Just five months after the latest installment in the Star Wars sequel series, Solo: A Star Wars Story is the latest standalone Star Wars film. And despite the distinct lack of resemblance between young Han’s relative unknown actor Alden Ehrenreich and Harrison Ford, the movie is actually a decent watch. Though it presents nothing extraordinary, Solo does provide a mildly entertaining addition to the Star Wars franchise.
The film begins with Han and love interest Qi’ra on slave planet Corellia. Immediately revealing Han’s devious nature, he tricks his way out of Corellia, while Qi’ra is unable to escape. Han soon joins the Imperial infantry where he meets his future crewmate Beckett.
For enthusiasts, Solo is a real fan service treat. Little pieces of Han’s backstory are spread throughout the entire film, such as his first encounters with Lando and Chewbacca, the game of Sabaac in which he acquires the Millenium Falcon, and even the origin of his name.
Perhaps most significantly, we finally see Han’s most famous journey: making the Kessel Run in just 12 parsecs. After failing a mission to obtain precious mineral coaxium for criminal Dryden Vos, newly reunited Han and Qi’ra, along with Beckett, must travel to Kessel steal the mineral from their mines.
Of all the actors in the film, the standout was definitely Donald Glover as gambler extraordinaire Lando Calrissian. Convincingly cunning, hilarious and charismatic, Glover is the highlight of the few scenes that he appears in. His droid L3 is similarly entertaining. She makes clever quips and Lando and Han, and even incites a droid rebellion on Kessel as they are obtaining the coaxium.
The film introduces many new villains and heroes along with the appearances of several familiar faces, including a shocking cameo at the very end. Paul Bettany gives a sufficiently wicked performance as Dryden Vos (though it is somewhat difficult to separate his voice from his Avengers counterpart Vision). The most intriguing villains however come in the form of masked marauders Han runs into throughout the movie.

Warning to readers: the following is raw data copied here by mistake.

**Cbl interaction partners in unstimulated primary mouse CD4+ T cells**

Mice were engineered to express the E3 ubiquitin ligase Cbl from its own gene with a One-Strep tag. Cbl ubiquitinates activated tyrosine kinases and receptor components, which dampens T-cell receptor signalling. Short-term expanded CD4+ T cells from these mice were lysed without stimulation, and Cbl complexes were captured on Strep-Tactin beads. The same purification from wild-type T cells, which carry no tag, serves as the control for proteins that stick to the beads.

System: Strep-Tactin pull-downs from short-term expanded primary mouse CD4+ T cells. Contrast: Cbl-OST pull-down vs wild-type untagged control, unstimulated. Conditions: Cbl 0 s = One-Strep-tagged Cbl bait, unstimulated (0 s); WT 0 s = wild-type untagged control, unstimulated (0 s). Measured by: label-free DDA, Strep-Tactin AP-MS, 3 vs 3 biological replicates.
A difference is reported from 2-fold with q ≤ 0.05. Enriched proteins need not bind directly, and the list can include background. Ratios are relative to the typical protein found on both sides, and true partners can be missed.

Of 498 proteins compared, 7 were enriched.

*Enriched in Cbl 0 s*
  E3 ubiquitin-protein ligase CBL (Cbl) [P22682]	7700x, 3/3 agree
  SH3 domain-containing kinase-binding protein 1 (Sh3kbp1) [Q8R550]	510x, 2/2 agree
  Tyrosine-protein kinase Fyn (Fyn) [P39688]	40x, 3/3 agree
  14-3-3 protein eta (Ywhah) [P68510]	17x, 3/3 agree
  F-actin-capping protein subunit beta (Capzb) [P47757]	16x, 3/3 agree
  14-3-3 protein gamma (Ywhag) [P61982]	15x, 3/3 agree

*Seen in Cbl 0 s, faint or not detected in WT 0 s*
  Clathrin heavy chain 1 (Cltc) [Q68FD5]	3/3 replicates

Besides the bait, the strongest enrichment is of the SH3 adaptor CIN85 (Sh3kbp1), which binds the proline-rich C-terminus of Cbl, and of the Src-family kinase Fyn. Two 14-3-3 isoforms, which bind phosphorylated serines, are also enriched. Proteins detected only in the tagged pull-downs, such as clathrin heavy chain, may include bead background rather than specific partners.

Han and crew are met a few times by a group of marauders called the Cloud-Riders led by the mysterious Enfys Nest. This group of pirates, aside from parts of their masks, looks unlike any Star Wars villains before them. Without revealing any major details, their role in the film is incredibly surprising, and their reveal is one of the film’s more substantive scenes.
While there are definitely interesting plots introduced, it’s sometimes hard to tell how everything actually lines up. Toward the beginning, Beckett gives Han a warning: “you can’t trust anyone… it’s the only way to live.” This plays out by confusingly intertwining characters and never really being able to tell if certain characters are bad or good. There is no real explanation of why things become so hard to follow at points – we are apparently supposed to expect this as a consequence of Beckett’s warning.
Outside of this confusion, Solo is still a fairly interesting story. Filled with references to other Star Wars films, intense journeys through space, plenty of action sequences and just enough comedy to keep it lighthearted, Solo has all of the ingredients of a great Star Wars film. All it’s missing is better delivery.